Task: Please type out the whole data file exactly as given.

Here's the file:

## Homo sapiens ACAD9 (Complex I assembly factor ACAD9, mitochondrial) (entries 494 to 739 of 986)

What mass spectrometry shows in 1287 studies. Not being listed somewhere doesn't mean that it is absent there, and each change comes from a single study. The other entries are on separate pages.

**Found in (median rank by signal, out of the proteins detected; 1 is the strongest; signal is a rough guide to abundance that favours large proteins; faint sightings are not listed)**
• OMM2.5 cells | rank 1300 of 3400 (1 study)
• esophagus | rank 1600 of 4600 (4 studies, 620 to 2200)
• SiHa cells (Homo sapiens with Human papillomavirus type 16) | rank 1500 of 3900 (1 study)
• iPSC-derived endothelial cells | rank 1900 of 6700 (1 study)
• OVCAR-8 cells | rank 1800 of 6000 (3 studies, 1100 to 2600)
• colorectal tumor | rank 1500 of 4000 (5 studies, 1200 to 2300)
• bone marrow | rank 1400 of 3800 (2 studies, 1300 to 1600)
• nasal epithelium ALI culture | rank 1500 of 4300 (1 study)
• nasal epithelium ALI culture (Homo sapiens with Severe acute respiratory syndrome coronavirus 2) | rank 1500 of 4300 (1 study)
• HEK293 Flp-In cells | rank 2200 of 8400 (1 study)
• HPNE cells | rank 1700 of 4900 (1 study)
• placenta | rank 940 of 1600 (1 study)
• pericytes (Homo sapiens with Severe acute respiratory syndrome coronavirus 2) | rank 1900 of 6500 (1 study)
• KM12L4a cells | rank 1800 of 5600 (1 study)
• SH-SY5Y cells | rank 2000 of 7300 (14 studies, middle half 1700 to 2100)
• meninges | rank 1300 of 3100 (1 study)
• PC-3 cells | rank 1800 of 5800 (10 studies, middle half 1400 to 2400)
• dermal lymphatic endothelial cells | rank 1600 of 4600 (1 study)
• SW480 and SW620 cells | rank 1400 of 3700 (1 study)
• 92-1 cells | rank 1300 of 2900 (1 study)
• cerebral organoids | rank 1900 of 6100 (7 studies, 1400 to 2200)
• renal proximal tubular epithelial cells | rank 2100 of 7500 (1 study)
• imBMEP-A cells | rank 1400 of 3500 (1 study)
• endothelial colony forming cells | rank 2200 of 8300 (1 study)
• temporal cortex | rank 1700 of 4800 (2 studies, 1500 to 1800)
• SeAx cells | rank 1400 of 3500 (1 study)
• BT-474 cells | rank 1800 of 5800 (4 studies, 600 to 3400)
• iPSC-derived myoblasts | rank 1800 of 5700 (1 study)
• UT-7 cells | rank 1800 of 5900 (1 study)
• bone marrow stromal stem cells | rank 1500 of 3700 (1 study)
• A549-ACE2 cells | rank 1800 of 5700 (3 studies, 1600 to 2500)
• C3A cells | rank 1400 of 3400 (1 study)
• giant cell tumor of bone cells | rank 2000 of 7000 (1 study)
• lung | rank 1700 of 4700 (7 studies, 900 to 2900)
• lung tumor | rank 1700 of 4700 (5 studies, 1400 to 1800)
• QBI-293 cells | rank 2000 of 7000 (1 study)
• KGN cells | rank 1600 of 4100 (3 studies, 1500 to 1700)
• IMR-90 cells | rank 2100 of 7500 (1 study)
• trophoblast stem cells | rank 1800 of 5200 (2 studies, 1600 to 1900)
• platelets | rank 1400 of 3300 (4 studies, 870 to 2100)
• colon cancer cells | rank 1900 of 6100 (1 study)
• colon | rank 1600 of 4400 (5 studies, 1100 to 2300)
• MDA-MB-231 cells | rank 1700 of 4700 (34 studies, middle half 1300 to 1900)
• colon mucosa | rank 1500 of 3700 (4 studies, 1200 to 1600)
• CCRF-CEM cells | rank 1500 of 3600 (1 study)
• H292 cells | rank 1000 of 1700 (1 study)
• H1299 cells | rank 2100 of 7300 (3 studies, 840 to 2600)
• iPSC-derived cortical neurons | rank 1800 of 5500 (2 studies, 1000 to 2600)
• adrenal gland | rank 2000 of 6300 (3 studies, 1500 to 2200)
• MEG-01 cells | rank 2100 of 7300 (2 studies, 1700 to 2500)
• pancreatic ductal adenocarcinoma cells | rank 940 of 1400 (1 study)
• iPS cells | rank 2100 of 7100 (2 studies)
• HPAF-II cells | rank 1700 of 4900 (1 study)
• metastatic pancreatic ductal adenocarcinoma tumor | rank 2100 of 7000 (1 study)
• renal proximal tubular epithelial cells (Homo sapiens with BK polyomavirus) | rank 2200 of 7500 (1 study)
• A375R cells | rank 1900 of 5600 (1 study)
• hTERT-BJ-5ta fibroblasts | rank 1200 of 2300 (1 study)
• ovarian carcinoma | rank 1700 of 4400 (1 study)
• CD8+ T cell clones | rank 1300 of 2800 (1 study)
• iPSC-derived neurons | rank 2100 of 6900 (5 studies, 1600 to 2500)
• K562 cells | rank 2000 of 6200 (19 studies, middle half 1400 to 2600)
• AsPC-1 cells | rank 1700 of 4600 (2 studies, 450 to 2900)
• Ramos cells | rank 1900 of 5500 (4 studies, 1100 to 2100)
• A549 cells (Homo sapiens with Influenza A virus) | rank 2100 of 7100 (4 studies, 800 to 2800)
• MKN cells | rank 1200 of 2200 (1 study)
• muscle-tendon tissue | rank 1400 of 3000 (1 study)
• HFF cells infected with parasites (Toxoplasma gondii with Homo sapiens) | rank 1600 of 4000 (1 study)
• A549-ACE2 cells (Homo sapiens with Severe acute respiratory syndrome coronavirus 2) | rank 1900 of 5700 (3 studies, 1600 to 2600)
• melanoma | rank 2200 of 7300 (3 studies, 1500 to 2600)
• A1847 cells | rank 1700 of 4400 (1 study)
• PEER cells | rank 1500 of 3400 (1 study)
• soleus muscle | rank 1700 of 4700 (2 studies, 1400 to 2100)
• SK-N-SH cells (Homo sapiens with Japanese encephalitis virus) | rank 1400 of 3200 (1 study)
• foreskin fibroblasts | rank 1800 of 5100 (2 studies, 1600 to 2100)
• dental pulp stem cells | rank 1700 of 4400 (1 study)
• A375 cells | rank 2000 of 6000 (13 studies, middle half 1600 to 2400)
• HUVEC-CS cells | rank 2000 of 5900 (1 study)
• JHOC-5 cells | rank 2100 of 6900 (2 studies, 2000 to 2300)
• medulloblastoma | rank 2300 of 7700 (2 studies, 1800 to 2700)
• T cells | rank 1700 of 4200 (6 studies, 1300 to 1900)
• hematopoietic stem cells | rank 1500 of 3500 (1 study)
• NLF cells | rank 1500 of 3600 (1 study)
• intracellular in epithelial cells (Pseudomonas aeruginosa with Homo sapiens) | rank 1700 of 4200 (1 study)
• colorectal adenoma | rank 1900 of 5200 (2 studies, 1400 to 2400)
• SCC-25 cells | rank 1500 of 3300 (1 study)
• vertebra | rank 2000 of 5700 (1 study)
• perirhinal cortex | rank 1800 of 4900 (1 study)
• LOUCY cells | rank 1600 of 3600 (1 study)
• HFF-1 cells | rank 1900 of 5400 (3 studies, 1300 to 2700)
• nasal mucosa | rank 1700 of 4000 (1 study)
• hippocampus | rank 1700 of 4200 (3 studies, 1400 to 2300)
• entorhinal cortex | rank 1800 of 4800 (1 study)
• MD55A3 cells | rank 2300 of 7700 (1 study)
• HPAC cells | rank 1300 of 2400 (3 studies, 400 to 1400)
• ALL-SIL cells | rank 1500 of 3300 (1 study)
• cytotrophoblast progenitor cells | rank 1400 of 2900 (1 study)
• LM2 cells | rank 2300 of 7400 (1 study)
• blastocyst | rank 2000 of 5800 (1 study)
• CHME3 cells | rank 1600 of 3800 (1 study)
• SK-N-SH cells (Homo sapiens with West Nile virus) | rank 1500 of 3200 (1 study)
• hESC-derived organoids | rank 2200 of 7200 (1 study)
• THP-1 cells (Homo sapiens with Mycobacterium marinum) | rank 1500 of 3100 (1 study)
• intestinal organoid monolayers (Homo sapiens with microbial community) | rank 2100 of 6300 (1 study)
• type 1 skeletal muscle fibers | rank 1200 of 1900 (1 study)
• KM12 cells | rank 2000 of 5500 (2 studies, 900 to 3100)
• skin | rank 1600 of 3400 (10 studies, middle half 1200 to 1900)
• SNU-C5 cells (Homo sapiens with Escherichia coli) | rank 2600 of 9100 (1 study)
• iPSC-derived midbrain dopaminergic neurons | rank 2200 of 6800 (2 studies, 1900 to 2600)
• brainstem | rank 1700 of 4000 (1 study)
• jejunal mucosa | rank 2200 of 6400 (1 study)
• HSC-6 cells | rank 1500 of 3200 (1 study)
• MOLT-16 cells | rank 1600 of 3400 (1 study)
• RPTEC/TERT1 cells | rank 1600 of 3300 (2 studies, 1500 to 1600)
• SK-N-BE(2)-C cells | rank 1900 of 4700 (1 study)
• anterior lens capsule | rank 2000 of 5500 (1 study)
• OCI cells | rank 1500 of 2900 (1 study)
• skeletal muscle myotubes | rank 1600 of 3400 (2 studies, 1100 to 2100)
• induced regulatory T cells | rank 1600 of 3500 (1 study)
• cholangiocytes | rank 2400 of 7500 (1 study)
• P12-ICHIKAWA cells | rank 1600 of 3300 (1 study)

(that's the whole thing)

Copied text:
## Homo sapiens ACAD9 (Complex I assembly factor ACAD9, mitochondrial) (entries 494 to 739 of 986)

What mass spectrometry shows in 1287 studies. Not being listed somewhere doesn't mean that it is absent there, and each change comes from a single study. The other entries are on separate pages.

**Found in (median rank by signal, out of the proteins detected; 1 is the strongest; signal is a rough guide to abundance that favours large proteins; faint sightings are not listed)**
• OMM2.5 cells | rank 1300 of 3400 (1 study)
• esophagus | rank 1600 of 4600 (4 studies, 620 to 2200)
• SiHa cells (Homo sapiens with Human papillomavirus type 16) | rank 1500 of 3900 (1 study)
• iPSC-derived endothelial cells | rank 1900 of 6700 (1 study)
• OVCAR-8 cells | rank 1800 of 6000 (3 studies, 1100 to 2600)
• colorectal tumor | rank 1500 of 4000 (5 studies, 1200 to 2300)
• bone marrow | rank 1400 of 3800 (2 studies, 1300 to 1600)
• nasal epithelium ALI culture | rank 1500 of 4300 (1 study)
• nasal epithelium ALI culture (Homo sapiens with Severe acute respiratory syndrome coronavirus 2) | rank 1500 of 4300 (1 study)
• HEK293 Flp-In cells | rank 2200 of 8400 (1 study)
• HPNE cells | rank 1700 of 4900 (1 study)
• placenta | rank 940 of 1600 (1 study)
• pericytes (Homo sapiens with Severe acute respiratory syndrome coronavirus 2) | rank 1900 of 6500 (1 study)
• KM12L4a cells | rank 1800 of 5600 (1 study)
• SH-SY5Y cells | rank 2000 of 7300 (14 studies, middle half 1700 to 2100)
• meninges | rank 1300 of 3100 (1 study)
• PC-3 cells | rank 1800 of 5800 (10 studies, middle half 1400 to 2400)
• dermal lymphatic endothelial cells | rank 1600 of 4600 (1 study)
• SW480 and SW620 cells | rank 1400 of 3700 (1 study)
• 92-1 cells | rank 1300 of 2900 (1 study)
• cerebral organoids | rank 1900 of 6100 (7 studies, 1400 to 2200)
• renal proximal tubular epithelial cells | rank 2100 of 7500 (1 study)
• imBMEP-A cells | rank 1400 of 3500 (1 study)
• endothelial colony forming cells | rank 2200 of 8300 (1 study)
• temporal cortex | rank 1700 of 4800 (2 studies, 1500 to 1800)
• SeAx cells | rank 1400 of 3500 (1 study)
• BT-474 cells | rank 1800 of 5800 (4 studies, 600 to 3400)
• iPSC-derived myoblasts | rank 1800 of 5700 (1 study)
• UT-7 cells | rank 1800 of 5900 (1 study)
• bone marrow stromal stem cells | rank 1500 of 3700 (1 study)
• A549-ACE2 cells | rank 1800 of 5700 (3 studies, 1600 to 2500)
• C3A cells | rank 1400 of 3400 (1 study)
• giant cell tumor of bone cells | rank 2000 of 7000 (1 study)
• lung | rank 1700 of 4700 (7 studies, 900 to 2900)
• lung tumor | rank 1700 of 4700 (5 studies, 1400 to 1800)
• QBI-293 cells | rank 2000 of 7000 (1 study)
• KGN cells | rank 1600 of 4100 (3 studies, 1500 to 1700)
• IMR-90 cells | rank 2100 of 7500 (1 study)
• trophoblast stem cells | rank 1800 of 5200 (2 studies, 1600 to 1900)
• platelets | rank 1400 of 3300 (4 studies, 870 to 2100)
• colon cancer cells | rank 1900 of 6100 (1 study)
• colon | rank 1600 of 4400 (5 studies, 1100 to 2300)
• MDA-MB-231 cells | rank 1700 of 4700 (34 studies, middle half 1300 to 1900)
• colon mucosa | rank 1500 of 3700 (4 studies, 1200 to 1600)
• CCRF-CEM cells | rank 1500 of 3600 (1 study)
• H292 cells | rank 1000 of 1700 (1 study)
• H1299 cells | rank 2100 of 7300 (3 studies, 840 to 2600)
• iPSC-derived cortical neurons | rank 1800 of 5500 (2 studies, 1000 to 2600)
• adrenal gland | rank 2000 of 6300 (3 studies, 1500 to 2200)
• MEG-01 cells | rank 2100 of 7300 (2 studies, 1700 to 2500)
• pancreatic ductal adenocarcinoma cells | rank 940 of 1400 (1 study)
• iPS cells | rank 2100 of 7100 (2 studies)
• HPAF-II cells | rank 1700 of 4900 (1 study)
• metastatic pancreatic ductal adenocarcinoma tumor | rank 2100 of 7000 (1 study)
• renal proximal tubular epithelial cells (Homo sapiens with BK polyomavirus) | rank 2200 of 7500 (1 study)
• A375R cells | rank 1900 of 5600 (1 study)
• hTERT-BJ-5ta fibroblasts | rank 1200 of 2300 (1 study)
• ovarian carcinoma | rank 1700 of 4400 (1 study)
• CD8+ T cell clones | rank 1300 of 2800 (1 study)
• iPSC-derived neurons | rank 2100 of 6900 (5 studies, 1600 to 2500)
• K562 cells | rank 2000 of 6200 (19 studies, middle half 1400 to 2600)
• AsPC-1 cells | rank 1700 of 4600 (2 studies, 450 to 2900)
• Ramos cells | rank 1900 of 5500 (4 studies, 1100 to 2100)
• A549 cells (Homo sapiens with Influenza A virus) | rank 2100 of 7100 (4 studies, 800 to 2800)
• MKN cells | rank 1200 of 2200 (1 study)
• muscle-tendon tissue | rank 1400 of 3000 (1 study)
• HFF cells infected with parasites (Toxoplasma gondii with Homo sapiens) | rank 1600 of 4000 (1 study)
• A549-ACE2 cells (Homo sapiens with Severe acute respiratory syndrome coronavirus 2) | rank 1900 of 5700 (3 studies, 1600 to 2600)
• melanoma | rank 2200 of 7300 (3 studies, 1500 to 2600)
• A1847 cells | rank 1700 of 4400 (1 study)
• PEER cells | rank 1500 of 3400 (1 study)
• soleus muscle | rank 1700 of 4700 (2 studies, 1400 to 2100)
• SK-N-SH cells (Homo sapiens with Japanese encephalitis virus) | rank 1400 of 3200 (1 study)
• foreskin fibroblasts | rank 1800 of 5100 (2 studies, 1600 to 2100)
• dental pulp stem cells | rank 1700 of 4400 (1 study)
• A375 cells | rank 2000 of 6000 (13 studies, middle half 1600 to 2400)
• HUVEC-CS cells | rank 2000 of 5900 (1 study)
• JHOC-5 cells | rank 2100 of 6900 (2 studies, 2000 to 2300)
• medulloblastoma | rank 2300 of 7700 (2 studies, 1800 to 2700)
• T cells | rank 1700 of 4200 (6 studies, 1300 to 1900)
• hematopoietic stem cells | rank 1500 of 3500 (1 study)
• NLF cells | rank 1500 of 3600 (1 study)
• intracellular in epithelial cells (Pseudomonas aeruginosa with Homo sapiens) | rank 1700 of 4200 (1 study)
• colorectal adenoma | rank 1900 of 5200 (2 studies, 1400 to 2400)
• SCC-25 cells | rank 1500 of 3300 (1 study)
• vertebra | rank 2000 of 5700 (1 study)
• perirhinal cortex | rank 1800 of 4900 (1 study)
• LOUCY cells | rank 1600 of 3600 (1 study)
• HFF-1 cells | rank 1900 of 5400 (3 studies, 1300 to 2700)
• nasal mucosa | rank 1700 of 4000 (1 study)
• hippocampus | rank 1700 of 4200 (3 studies, 1400 to 2300)
• entorhinal cortex | rank 1800 of 4800 (1 study)
• MD55A3 cells | rank 2300 of 7700 (1 study)
• HPAC cells | rank 1300 of 2400 (3 studies, 400 to 1400)
• ALL-SIL cells | rank 1500 of 3300 (1 study)
• cytotrophoblast progenitor cells | rank 1400 of 2900 (1 study)
• LM2 cells | rank 2300 of 7400 (1 study)
• blastocyst | rank 2000 of 5800 (1 study)
• CHME3 cells | rank 1600 of 3800 (1 study)
• SK-N-SH cells (Homo sapiens with West Nile virus) | rank 1500 of 3200 (1 study)
• hESC-derived organoids | rank 2200 of 7200 (1 study)
• THP-1 cells (Homo sapiens with Mycobacterium marinum) | rank 1500 of 3100 (1 study)
• intestinal organoid monolayers (Homo sapiens with microbial community) | rank 2100 of 6300 (1 study)
• type 1 skeletal muscle fibers | rank 1200 of 1900 (1 study)
• KM12 cells | rank 2000 of 5500 (2 studies, 900 to 3100)
• skin | rank 1600 of 3400 (10 studies, middle half 1200 to 1900)
• SNU-C5 cells (Homo sapiens with Escherichia coli) | rank 2600 of 9100 (1 study)
• iPSC-derived midbrain dopaminergic neurons | rank 2200 of 6800 (2 studies, 1900 to 2600)
• brainstem | rank 1700 of 4000 (1 study)
• jejunal mucosa | rank 2200 of 6400 (1 study)
• HSC-6 cells | rank 1500 of 3200 (1 study)
• MOLT-16 cells | rank 1600 of 3400 (1 study)
• RPTEC/TERT1 cells | rank 1600 of 3300 (2 studies, 1500 to 1600)
• SK-N-BE(2)-C cells | rank 1900 of 4700 (1 study)
• anterior lens capsule | rank 2000 of 5500 (1 study)
• OCI cells | rank 1500 of 2900 (1 study)
• skeletal muscle myotubes | rank 1600 of 3400 (2 studies, 1100 to 2100)
• induced regulatory T cells | rank 1600 of 3500 (1 study)
• cholangiocytes | rank 2400 of 7500 (1 study)
• P12-ICHIKAWA cells | rank 1600 of 3300 (1 study)